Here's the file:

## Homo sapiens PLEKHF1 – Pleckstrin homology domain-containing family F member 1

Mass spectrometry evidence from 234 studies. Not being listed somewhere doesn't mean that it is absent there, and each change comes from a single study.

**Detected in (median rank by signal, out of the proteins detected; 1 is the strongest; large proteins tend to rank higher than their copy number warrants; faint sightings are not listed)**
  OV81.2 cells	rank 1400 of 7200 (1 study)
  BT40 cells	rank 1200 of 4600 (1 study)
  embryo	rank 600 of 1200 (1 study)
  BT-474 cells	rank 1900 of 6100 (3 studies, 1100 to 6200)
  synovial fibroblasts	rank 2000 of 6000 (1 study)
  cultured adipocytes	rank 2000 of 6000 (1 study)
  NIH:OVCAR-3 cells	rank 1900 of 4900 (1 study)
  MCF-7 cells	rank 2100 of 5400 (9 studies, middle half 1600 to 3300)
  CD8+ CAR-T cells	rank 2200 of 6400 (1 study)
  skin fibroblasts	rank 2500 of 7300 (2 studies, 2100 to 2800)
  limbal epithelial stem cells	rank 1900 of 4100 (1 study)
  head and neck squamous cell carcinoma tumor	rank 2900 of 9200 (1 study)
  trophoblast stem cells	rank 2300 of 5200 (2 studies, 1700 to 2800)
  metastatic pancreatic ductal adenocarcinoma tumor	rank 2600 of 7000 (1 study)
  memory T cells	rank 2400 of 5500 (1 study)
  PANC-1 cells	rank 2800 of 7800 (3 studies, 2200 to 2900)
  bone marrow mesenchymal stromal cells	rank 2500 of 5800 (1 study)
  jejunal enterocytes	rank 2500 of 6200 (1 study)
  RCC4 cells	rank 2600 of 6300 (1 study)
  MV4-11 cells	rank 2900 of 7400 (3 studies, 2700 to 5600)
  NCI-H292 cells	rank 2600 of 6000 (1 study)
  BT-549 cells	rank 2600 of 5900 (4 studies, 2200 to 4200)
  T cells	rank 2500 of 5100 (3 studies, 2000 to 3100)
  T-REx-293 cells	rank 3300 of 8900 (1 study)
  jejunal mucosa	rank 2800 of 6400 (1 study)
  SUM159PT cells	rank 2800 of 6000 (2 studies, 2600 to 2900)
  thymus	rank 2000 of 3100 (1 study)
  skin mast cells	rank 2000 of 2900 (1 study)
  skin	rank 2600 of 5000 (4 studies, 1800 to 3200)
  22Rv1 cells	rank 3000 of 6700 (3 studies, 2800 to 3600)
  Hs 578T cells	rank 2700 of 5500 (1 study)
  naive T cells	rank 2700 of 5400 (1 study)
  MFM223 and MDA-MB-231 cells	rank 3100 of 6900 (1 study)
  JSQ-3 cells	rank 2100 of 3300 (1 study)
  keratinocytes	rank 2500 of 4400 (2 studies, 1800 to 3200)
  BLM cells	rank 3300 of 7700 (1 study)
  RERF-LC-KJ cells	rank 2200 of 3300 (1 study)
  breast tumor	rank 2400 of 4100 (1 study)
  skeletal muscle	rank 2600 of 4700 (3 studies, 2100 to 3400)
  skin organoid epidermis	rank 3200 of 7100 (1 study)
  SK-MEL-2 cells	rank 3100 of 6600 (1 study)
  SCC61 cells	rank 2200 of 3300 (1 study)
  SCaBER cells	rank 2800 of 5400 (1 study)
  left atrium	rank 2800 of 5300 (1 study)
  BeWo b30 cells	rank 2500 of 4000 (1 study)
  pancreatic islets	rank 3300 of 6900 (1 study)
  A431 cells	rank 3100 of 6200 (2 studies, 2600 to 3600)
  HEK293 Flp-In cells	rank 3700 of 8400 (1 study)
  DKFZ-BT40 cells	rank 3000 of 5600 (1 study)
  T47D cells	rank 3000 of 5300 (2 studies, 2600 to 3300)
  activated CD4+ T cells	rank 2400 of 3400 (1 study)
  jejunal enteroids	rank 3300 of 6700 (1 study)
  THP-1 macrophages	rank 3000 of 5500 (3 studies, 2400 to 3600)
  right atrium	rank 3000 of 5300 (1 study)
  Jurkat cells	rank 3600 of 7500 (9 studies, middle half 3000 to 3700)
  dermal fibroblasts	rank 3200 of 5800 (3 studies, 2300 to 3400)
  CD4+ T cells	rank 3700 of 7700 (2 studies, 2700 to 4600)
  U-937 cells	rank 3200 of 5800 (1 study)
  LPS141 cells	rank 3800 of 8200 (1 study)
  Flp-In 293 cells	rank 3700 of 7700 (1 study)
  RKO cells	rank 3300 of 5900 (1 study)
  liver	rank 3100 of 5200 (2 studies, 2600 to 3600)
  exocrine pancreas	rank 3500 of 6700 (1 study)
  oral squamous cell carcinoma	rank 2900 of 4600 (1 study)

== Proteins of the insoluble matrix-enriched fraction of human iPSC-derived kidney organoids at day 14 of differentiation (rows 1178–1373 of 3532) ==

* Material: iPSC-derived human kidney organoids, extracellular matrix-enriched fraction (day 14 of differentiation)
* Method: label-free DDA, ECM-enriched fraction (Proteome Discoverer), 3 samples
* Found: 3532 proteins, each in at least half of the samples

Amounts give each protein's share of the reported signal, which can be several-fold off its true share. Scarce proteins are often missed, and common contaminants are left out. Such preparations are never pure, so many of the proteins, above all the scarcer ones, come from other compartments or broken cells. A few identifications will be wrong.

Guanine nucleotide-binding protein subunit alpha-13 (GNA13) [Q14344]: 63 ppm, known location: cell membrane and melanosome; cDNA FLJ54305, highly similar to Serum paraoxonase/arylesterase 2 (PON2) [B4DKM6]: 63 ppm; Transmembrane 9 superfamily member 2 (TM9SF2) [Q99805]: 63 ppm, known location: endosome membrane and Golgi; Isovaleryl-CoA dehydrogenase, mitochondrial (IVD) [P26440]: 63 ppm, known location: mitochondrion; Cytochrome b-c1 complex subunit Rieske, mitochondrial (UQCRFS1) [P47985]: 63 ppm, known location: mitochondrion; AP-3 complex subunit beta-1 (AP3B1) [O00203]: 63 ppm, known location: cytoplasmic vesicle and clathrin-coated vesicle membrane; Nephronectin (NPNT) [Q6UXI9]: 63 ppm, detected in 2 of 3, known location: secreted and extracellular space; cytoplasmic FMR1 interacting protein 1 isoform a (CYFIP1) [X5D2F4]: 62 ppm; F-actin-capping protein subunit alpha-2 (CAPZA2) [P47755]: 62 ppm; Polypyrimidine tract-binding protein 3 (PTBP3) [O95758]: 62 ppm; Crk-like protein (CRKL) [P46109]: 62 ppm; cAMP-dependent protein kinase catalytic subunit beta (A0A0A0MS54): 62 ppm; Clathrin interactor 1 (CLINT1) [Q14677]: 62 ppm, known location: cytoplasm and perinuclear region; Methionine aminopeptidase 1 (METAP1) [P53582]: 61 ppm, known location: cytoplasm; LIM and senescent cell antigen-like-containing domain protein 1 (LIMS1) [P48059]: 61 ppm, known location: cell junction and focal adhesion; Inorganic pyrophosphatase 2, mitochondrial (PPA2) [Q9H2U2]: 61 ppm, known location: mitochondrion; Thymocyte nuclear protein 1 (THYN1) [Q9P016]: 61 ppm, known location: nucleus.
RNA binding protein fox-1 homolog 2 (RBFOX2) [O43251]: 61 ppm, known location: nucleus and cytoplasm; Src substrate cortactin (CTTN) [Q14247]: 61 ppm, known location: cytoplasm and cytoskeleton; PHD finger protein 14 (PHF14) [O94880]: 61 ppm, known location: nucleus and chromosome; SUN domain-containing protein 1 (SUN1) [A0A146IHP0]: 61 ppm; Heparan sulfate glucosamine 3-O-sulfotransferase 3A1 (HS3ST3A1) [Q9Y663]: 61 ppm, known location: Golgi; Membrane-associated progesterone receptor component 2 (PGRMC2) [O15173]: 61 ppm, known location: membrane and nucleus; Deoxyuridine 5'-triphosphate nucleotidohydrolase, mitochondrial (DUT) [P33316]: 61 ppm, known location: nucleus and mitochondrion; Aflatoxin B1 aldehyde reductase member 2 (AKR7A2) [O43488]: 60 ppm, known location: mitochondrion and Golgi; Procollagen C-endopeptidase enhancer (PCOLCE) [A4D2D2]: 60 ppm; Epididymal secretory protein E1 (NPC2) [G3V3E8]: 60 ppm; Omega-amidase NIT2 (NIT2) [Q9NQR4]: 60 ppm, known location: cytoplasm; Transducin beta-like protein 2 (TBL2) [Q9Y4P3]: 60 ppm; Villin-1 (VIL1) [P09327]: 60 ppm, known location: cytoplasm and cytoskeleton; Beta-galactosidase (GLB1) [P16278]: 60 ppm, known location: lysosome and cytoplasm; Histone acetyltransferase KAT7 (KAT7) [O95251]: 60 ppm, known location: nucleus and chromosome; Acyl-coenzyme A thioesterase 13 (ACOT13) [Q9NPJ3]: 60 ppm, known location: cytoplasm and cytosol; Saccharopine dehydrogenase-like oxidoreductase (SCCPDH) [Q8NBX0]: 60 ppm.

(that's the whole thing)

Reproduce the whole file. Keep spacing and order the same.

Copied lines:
## Homo sapiens PLEKHF1 – Pleckstrin homology domain-containing family F member 1

Mass spectrometry evidence from 234 studies. Not being listed somewhere doesn't mean that it is absent there, and each change comes from a single study.

**Detected in (median rank by signal, out of the proteins detected; 1 is the strongest; large proteins tend to rank higher than their copy number warrants; faint sightings are not listed)**
  OV81.2 cells	rank 1400 of 7200 (1 study)
  BT40 cells	rank 1200 of 4600 (1 study)
  embryo	rank 600 of 1200 (1 study)
  BT-474 cells	rank 1900 of 6100 (3 studies, 1100 to 6200)
  synovial fibroblasts	rank 2000 of 6000 (1 study)
  cultured adipocytes	rank 2000 of 6000 (1 study)
  NIH:OVCAR-3 cells	rank 1900 of 4900 (1 study)
  MCF-7 cells	rank 2100 of 5400 (9 studies, middle half 1600 to 3300)
  CD8+ CAR-T cells	rank 2200 of 6400 (1 study)
  skin fibroblasts	rank 2500 of 7300 (2 studies, 2100 to 2800)
  limbal epithelial stem cells	rank 1900 of 4100 (1 study)
  head and neck squamous cell carcinoma tumor	rank 2900 of 9200 (1 study)
  trophoblast stem cells	rank 2300 of 5200 (2 studies, 1700 to 2800)
  metastatic pancreatic ductal adenocarcinoma tumor	rank 2600 of 7000 (1 study)
  memory T cells	rank 2400 of 5500 (1 study)
  PANC-1 cells	rank 2800 of 7800 (3 studies, 2200 to 2900)
  bone marrow mesenchymal stromal cells	rank 2500 of 5800 (1 study)
  jejunal enterocytes	rank 2500 of 6200 (1 study)
  RCC4 cells	rank 2600 of 6300 (1 study)
  MV4-11 cells	rank 2900 of 7400 (3 studies, 2700 to 5600)
  NCI-H292 cells	rank 2600 of 6000 (1 study)
  BT-549 cells	rank 2600 of 5900 (4 studies, 2200 to 4200)
  T cells	rank 2500 of 5100 (3 studies, 2000 to 3100)
  T-REx-293 cells	rank 3300 of 8900 (1 study)
  jejunal mucosa	rank 2800 of 6400 (1 study)
  SUM159PT cells	rank 2800 of 6000 (2 studies, 2600 to 2900)
  thymus	rank 2000 of 3100 (1 study)
  skin mast cells	rank 2000 of 2900 (1 study)
  skin	rank 2600 of 5000 (4 studies, 1800 to 3200)
  22Rv1 cells	rank 3000 of 6700 (3 studies, 2800 to 3600)
  Hs 578T cells	rank 2700 of 5500 (1 study)
  naive T cells	rank 2700 of 5400 (1 study)
  MFM223 and MDA-MB-231 cells	rank 3100 of 6900 (1 study)
  JSQ-3 cells	rank 2100 of 3300 (1 study)
  keratinocytes	rank 2500 of 4400 (2 studies, 1800 to 3200)
  BLM cells	rank 3300 of 7700 (1 study)
  RERF-LC-KJ cells	rank 2200 of 3300 (1 study)
  breast tumor	rank 2400 of 4100 (1 study)
  skeletal muscle	rank 2600 of 4700 (3 studies, 2100 to 3400)
  skin organoid epidermis	rank 3200 of 7100 (1 study)
  SK-MEL-2 cells	rank 3100 of 6600 (1 study)
  SCC61 cells	rank 2200 of 3300 (1 study)
  SCaBER cells	rank 2800 of 5400 (1 study)
  left atrium	rank 2800 of 5300 (1 study)
  BeWo b30 cells	rank 2500 of 4000 (1 study)
  pancreatic islets	rank 3300 of 6900 (1 study)
  A431 cells	rank 3100 of 6200 (2 studies, 2600 to 3600)
  HEK293 Flp-In cells	rank 3700 of 8400 (1 study)
  DKFZ-BT40 cells	rank 3000 of 5600 (1 study)
  T47D cells	rank 3000 of 5300 (2 studies, 2600 to 3300)
  activated CD4+ T cells	rank 2400 of 3400 (1 study)
  jejunal enteroids	rank 3300 of 6700 (1 study)
  THP-1 macrophages	rank 3000 of 5500 (3 studies, 2400 to 3600)
  right atrium	rank 3000 of 5300 (1 study)
  Jurkat cells	rank 3600 of 7500 (9 studies, middle half 3000 to 3700)
  dermal fibroblasts	rank 3200 of 5800 (3 studies, 2300 to 3400)
  CD4+ T cells	rank 3700 of 7700 (2 studies, 2700 to 4600)
  U-937 cells	rank 3200 of 5800 (1 study)
  LPS141 cells	rank 3800 of 8200 (1 study)
  Flp-In 293 cells	rank 3700 of 7700 (1 study)
  RKO cells	rank 3300 of 5900 (1 study)
  liver	rank 3100 of 5200 (2 studies, 2600 to 3600)
  exocrine pancreas	rank 3500 of 6700 (1 study)
  oral squamous cell carcinoma	rank 2900 of 4600 (1 study)

== Proteins of the insoluble matrix-enriched fraction of human iPSC-derived kidney organoids at day 14 of differentiation (rows 1178–1373 of 3532) ==

* Material: iPSC-derived human kidney organoids, extracellular matrix-enriched fraction (day 14 of differentiation)
* Method: label-free DDA, ECM-enriched fraction (Proteome Discoverer), 3 samples
* Found: 3532 proteins, each in at least half of the samples

Amounts give each protein's share of the reported signal, which can be several-fold off its true share. Scarce proteins are often missed, and common contaminants are left out. Such preparations are never pure, so many of the proteins, above all the scarcer ones, come from other compartments or broken cells. A few identifications will be wrong.

Guanine nucleotide-binding protein subunit alpha-13 (GNA13) [Q14344]: 63 ppm, known location: cell membrane and melanosome; cDNA FLJ54305, highly similar to Serum paraoxonase/arylesterase 2 (PON2) [B4DKM6]: 63 ppm; Transmembrane 9 superfamily member 2 (TM9SF2) [Q99805]: 63 ppm, known location: endosome membrane and Golgi; Isovaleryl-CoA dehydrogenase, mitochondrial (IVD) [P26440]: 63 ppm, known location: mitochondrion; Cytochrome b-c1 complex subunit Rieske, mitochondrial (UQCRFS1) [P47985]: 63 ppm, known location: mitochondrion; AP-3 complex subunit beta-1 (AP3B1) [O00203]: 63 ppm, known location: cytoplasmic vesicle and clathrin-coated vesicle membrane; Nephronectin (NPNT) [Q6UXI9]: 63 ppm, detected in 2 of 3, known location: secreted and extracellular space; cytoplasmic FMR1 interacting protein 1 isoform a (CYFIP1) [X5D2F4]: 62 ppm; F-actin-capping protein subunit alpha-2 (CAPZA2) [P47755]: 62 ppm; Polypyrimidine tract-binding protein 3 (PTBP3) [O95758]: 62 ppm; Crk-like protein (CRKL) [P46109]: 62 ppm; cAMP-dependent protein kinase catalytic subunit beta (A0A0A0MS54): 62 ppm; Clathrin interactor 1 (CLINT1) [Q14677]: 62 ppm, known location: cytoplasm and perinuclear region; Methionine aminopeptidase 1 (METAP1) [P53582]: 61 ppm, known location: cytoplasm; LIM and senescent cell antigen-like-containing domain protein 1 (LIMS1) [P48059]: 61 ppm, known location: cell junction and focal adhesion; Inorganic pyrophosphatase 2, mitochondrial (PPA2) [Q9H2U2]: 61 ppm, known location: mitochondrion; Thymocyte nuclear protein 1 (THYN1) [Q9P016]: 61 ppm, known location: nucleus.
RNA binding protein fox-1 homolog 2 (RBFOX2) [O43251]: 61 ppm, known location: nucleus and cytoplasm; Src substrate cortactin (CTTN) [Q14247]: 61 ppm, known location: cytoplasm and cytoskeleton; PHD finger protein 14 (PHF14) [O94880]: 61 ppm, known location: nucleus and chromosome; SUN domain-containing protein 1 (SUN1) [A0A146IHP0]: 61 ppm; Heparan sulfate glucosamine 3-O-sulfotransferase 3A1 (HS3ST3A1) [Q9Y663]: 61 ppm, known location: Golgi; Membrane-associated progesterone receptor component 2 (PGRMC2) [O15173]: 61 ppm, known location: membrane and nucleus; Deoxyuridine 5'-triphosphate nucleotidohydrolase, mitochondrial (DUT) [P33316]: 61 ppm, known location: nucleus and mitochondrion; Aflatoxin B1 aldehyde reductase member 2 (AKR7A2) [O43488]: 60 ppm, known location: mitochondrion and Golgi; Procollagen C-endopeptidase enhancer (PCOLCE) [A4D2D2]: 60 ppm; Epididymal secretory protein E1 (NPC2) [G3V3E8]: 60 ppm; Omega-amidase NIT2 (NIT2) [Q9NQR4]: 60 ppm, known location: cytoplasm; Transducin beta-like protein 2 (TBL2) [Q9Y4P3]: 60 ppm; Villin-1 (VIL1) [P09327]: 60 ppm, known location: cytoplasm and cytoskeleton; Beta-galactosidase (GLB1) [P16278]: 60 ppm, known location: lysosome and cytoplasm; Histone acetyltransferase KAT7 (KAT7) [O95251]: 60 ppm, known location: nucleus and chromosome; Acyl-coenzyme A thioesterase 13 (ACOT13) [Q9NPJ3]: 60 ppm, known location: cytoplasm and cytosol; Saccharopine dehydrogenase-like oxidoreductase (SCCPDH) [Q8NBX0]: 60 ppm.